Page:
Despite repeated complaints by Abuja motorists of cheating and extortion by officials of the Vehicle Inspection Office, VIO, the head of the organisation has absolved his agency of any wrongdoing.
On different occasions, the News Agency of Nigeria, NAN, encountered some of the complainants at the Mabushi headquarters of the agency.
One of them, Abraham Oyekan, said he gave a VIO official N12,000 to help him renew his vehicle papers since January without result.
Mr. Oyekan identified the official as Bodinga, who apparently bears the same surname with the acting director of the agency, Wadata Bodinga.
“To be honest, Bodinga has been helping me to renew my particulars; I don’t know what went wrong this time around.
“I gave him N12,000 for renewal in January, but he gave me only the vehicle insurance paper without the others.
“He has been giving me all sorts of excuses since then, that’s why I am here to complain,’’ Mr. Oyekan said.
Another complainant, Solomon Vongbut, said he gave an official N15,000 also for renewal of his vehicle papers after he was booked by the official at AYA Roundabout in December.
He said, “The officer collected the originals of the expired particulars and asked me to meet him here at Mabushi the next day for the new papers.
“I’ve been coming here since then, but I don’t see him and when I call him on phone he tells me he is either in the field or out of town.’’
Neither Mr. Vongbut nor the VIO officials in one of the offices where he lodged the verbal complaint was willing to identify the officer involved.
In its reaction, the FCT Directorate of Road Traffic Services, DRTS, denied knowledge of money exchanging hands between members of the public and its officials as payment for services.
Wadata Bodinga, the Acting Director of DRTS, popularly known as VIO, told NAN in Abuja that cash payment through its officials had been stopped.
Mr. Bodinga explained that all payments, including vehicle registration, renewal of papers and traffic offences, were now done through the banks.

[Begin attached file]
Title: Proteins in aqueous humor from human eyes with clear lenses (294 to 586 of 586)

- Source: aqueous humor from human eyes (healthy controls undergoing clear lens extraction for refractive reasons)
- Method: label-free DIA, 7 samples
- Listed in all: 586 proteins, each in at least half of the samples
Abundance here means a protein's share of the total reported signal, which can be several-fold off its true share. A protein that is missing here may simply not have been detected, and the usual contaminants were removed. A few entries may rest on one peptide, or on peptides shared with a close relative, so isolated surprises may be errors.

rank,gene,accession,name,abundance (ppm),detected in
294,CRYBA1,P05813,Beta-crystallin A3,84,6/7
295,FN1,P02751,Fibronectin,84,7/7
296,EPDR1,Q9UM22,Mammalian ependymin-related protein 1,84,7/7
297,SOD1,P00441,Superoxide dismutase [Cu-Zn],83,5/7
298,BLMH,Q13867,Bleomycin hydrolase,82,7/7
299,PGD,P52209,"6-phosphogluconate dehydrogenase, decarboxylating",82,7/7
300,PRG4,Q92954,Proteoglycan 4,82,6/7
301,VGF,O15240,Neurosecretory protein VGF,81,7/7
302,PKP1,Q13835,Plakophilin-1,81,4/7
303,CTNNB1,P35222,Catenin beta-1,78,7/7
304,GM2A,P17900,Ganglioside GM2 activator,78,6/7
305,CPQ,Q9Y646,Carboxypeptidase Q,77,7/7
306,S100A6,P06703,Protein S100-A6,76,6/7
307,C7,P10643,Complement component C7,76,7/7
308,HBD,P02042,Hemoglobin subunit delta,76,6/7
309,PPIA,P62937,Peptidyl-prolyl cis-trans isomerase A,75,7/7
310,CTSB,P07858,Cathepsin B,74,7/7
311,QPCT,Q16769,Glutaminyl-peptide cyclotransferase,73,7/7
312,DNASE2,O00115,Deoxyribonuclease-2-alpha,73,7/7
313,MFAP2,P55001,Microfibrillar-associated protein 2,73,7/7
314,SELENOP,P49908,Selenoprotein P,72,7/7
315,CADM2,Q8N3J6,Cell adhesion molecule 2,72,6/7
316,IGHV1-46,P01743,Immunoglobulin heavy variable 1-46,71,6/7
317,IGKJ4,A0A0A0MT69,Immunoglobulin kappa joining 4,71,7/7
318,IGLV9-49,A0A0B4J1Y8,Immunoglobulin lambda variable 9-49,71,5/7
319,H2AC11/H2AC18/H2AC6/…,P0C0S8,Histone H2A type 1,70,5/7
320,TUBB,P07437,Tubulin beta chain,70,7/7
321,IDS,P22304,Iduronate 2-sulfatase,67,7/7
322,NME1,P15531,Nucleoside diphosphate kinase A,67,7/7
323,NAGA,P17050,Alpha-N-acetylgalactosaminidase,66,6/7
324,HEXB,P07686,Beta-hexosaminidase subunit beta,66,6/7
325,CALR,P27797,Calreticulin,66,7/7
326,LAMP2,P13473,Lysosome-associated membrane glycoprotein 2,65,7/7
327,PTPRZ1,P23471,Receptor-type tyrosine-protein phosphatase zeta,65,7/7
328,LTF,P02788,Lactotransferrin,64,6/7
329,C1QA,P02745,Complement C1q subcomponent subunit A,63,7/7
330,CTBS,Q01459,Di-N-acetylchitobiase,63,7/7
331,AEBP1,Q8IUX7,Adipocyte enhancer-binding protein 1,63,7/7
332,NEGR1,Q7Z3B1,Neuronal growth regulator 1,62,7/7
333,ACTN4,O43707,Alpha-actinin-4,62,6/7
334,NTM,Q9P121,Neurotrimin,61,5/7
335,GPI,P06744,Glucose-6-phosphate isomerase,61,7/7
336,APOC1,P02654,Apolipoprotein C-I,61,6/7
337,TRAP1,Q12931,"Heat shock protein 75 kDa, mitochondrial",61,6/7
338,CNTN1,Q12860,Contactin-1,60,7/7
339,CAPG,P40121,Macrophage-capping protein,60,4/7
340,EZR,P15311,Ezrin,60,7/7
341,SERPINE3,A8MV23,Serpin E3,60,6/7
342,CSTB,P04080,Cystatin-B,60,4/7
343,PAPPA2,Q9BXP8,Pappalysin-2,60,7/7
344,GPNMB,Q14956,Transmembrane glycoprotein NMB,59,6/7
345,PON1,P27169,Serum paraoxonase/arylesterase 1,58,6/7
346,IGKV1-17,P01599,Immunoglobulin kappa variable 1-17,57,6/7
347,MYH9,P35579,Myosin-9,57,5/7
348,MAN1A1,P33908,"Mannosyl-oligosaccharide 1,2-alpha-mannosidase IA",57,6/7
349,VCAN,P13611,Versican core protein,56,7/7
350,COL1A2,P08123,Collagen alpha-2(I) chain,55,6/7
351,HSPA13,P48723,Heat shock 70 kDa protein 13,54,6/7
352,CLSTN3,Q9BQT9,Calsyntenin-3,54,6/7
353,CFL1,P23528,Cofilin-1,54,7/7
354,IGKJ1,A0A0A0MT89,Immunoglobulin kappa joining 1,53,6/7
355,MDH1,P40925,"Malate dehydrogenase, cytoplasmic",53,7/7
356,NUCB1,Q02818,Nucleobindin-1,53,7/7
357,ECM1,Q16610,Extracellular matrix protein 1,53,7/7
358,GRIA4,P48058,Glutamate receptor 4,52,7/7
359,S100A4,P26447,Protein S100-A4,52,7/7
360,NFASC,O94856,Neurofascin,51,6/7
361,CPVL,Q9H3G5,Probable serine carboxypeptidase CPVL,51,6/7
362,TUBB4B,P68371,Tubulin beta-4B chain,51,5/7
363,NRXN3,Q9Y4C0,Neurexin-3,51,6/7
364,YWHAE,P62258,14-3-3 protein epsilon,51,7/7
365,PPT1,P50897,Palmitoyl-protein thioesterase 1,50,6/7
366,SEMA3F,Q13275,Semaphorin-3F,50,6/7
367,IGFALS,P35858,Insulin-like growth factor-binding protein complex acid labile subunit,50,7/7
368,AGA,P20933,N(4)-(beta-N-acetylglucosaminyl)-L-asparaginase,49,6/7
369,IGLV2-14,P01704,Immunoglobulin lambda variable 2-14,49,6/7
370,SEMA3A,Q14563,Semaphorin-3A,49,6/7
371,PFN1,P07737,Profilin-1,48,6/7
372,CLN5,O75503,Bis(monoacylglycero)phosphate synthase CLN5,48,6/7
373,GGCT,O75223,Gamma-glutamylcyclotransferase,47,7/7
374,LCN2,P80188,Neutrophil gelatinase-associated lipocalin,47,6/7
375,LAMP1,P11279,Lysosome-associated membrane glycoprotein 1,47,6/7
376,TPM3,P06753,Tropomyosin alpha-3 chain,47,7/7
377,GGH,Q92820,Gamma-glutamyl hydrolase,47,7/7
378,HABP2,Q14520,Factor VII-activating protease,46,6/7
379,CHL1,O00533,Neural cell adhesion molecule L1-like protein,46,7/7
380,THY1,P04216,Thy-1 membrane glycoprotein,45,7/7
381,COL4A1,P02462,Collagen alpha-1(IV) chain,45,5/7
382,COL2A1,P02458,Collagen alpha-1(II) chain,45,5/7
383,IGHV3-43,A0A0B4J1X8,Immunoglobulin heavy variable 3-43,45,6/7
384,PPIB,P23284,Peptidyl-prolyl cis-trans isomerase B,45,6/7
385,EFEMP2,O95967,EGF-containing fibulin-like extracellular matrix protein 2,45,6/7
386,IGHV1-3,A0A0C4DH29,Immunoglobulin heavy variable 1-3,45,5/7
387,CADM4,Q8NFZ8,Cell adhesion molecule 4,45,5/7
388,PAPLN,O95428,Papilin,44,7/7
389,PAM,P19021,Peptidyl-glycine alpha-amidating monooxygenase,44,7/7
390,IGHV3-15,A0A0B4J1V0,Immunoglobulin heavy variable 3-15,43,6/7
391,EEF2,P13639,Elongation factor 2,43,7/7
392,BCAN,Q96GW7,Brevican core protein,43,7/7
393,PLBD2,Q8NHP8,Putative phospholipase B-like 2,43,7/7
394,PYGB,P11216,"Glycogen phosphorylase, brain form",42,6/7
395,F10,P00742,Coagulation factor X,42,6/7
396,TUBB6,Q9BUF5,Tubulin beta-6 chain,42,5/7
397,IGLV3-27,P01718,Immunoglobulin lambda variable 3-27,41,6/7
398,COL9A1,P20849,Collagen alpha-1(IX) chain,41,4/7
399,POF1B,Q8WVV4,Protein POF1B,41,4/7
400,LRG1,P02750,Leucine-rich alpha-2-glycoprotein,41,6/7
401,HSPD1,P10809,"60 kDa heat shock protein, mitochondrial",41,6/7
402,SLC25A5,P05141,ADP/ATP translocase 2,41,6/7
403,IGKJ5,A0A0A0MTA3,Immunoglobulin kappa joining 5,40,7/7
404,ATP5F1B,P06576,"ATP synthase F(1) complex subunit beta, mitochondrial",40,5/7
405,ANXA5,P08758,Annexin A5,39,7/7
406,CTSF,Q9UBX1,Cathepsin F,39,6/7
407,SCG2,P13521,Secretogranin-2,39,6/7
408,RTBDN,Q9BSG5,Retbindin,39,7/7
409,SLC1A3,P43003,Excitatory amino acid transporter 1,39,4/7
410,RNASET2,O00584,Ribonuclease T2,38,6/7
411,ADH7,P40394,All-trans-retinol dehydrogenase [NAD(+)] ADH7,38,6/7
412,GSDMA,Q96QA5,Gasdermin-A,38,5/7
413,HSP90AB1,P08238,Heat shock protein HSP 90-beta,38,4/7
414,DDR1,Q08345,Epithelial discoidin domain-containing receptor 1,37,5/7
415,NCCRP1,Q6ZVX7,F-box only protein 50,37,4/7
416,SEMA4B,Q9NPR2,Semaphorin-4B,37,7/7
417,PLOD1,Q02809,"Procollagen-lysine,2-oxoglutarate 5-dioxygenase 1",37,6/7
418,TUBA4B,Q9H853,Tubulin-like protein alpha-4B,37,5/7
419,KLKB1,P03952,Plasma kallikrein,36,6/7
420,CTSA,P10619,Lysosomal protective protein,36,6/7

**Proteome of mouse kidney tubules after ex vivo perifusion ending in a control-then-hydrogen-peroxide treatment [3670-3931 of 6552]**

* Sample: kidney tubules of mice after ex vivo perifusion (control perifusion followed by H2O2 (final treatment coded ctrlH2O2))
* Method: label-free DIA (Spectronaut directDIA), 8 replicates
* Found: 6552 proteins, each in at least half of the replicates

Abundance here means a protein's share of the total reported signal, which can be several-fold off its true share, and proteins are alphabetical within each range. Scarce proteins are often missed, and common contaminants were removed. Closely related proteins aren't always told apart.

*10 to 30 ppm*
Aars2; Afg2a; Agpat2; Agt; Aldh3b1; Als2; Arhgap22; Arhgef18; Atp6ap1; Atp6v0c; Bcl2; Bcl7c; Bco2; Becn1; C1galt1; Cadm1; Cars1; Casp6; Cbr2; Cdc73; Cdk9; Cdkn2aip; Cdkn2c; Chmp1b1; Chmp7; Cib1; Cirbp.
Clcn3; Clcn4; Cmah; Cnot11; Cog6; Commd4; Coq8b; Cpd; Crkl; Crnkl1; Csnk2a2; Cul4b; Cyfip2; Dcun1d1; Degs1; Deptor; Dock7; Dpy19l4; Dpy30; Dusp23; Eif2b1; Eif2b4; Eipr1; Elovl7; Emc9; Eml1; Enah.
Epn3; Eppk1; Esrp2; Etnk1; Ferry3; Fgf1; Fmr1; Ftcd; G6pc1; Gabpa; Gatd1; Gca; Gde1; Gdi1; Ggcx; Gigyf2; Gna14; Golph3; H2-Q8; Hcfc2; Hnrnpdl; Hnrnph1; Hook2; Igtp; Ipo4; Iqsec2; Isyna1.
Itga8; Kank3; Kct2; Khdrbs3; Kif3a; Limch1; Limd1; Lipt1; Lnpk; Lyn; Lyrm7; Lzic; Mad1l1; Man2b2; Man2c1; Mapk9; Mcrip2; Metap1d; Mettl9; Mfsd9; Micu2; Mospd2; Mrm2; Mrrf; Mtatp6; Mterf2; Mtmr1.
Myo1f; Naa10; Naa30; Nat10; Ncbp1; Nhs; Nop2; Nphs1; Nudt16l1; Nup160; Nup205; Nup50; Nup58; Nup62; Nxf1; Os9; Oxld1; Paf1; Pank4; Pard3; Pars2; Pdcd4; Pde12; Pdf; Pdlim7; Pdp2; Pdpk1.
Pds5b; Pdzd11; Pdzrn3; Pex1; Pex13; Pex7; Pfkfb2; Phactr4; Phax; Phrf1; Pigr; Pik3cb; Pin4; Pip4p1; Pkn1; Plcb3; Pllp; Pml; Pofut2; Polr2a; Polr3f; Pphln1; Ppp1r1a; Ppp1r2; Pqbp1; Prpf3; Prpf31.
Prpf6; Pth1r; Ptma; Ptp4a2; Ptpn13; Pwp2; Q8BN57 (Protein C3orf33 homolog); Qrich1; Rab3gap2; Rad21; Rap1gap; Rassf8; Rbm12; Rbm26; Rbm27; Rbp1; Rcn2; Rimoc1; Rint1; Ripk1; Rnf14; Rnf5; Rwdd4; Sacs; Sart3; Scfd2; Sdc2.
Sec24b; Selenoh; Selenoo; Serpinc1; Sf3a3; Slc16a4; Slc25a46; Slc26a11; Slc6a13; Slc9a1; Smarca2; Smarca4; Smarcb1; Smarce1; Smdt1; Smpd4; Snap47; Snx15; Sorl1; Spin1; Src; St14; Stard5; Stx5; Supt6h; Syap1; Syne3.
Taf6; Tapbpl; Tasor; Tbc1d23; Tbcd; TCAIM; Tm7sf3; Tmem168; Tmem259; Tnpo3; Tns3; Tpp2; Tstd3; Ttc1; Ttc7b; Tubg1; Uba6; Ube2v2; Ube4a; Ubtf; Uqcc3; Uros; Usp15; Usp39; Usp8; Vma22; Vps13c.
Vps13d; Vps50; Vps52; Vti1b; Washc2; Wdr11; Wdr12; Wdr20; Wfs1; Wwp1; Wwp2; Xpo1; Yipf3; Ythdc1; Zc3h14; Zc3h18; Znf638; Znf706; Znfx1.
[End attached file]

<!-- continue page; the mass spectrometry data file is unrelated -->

He said: “The issue of money exchanging hands between our officers and members of the public is what is actually new to me because we have completely eliminated hand payment.
“Our services are now computerised; there is no way an officer can collect money from anybody because every payment is now done through the banks.
“If someone is paying for traffic offence, the offence too is computerised. So, he has to go through the bank and make the payment.’’
Mr. Bodinga was responding to a NAN enquiry about public complaints against some VIO officials, who allegedly collect money from motorists for traffic offences or services not rendered.
The VIO director, who said no such report had been brought to his attention, called on victims to file formal complaints to the agency.
He, however, noted that members of the public accessing the agency’s services through proxies including VIO officials were the ones encouraging illegality in the system.
“People always want to do shortcut, I mean the client themselves. They don’t like waiting in queues for just a few minutes to undergo the procedures.
“They prefer assigning responsibilities and they are the ones encouraging the illegality, because most of their proxies might not even be our staff; they might be touts.
“This is why we are telling people to do it themselves. All our services and relevant charges are pasted everywhere in our premises.
“The banks are also here to attend to you, and I am calling on members of the public to come and do their registration or pay their fines themselves,’’ he said.
Mr. Bodinga stated that the agency was working on an online application portal to bring its services closer to the people.
“We believe that people can start the registration process online at home before coming here to complete it and pick their papers.
“This will not only reduce the human elements in the process but also make things easier for our clients. So, we are trying to commission our website,” he said.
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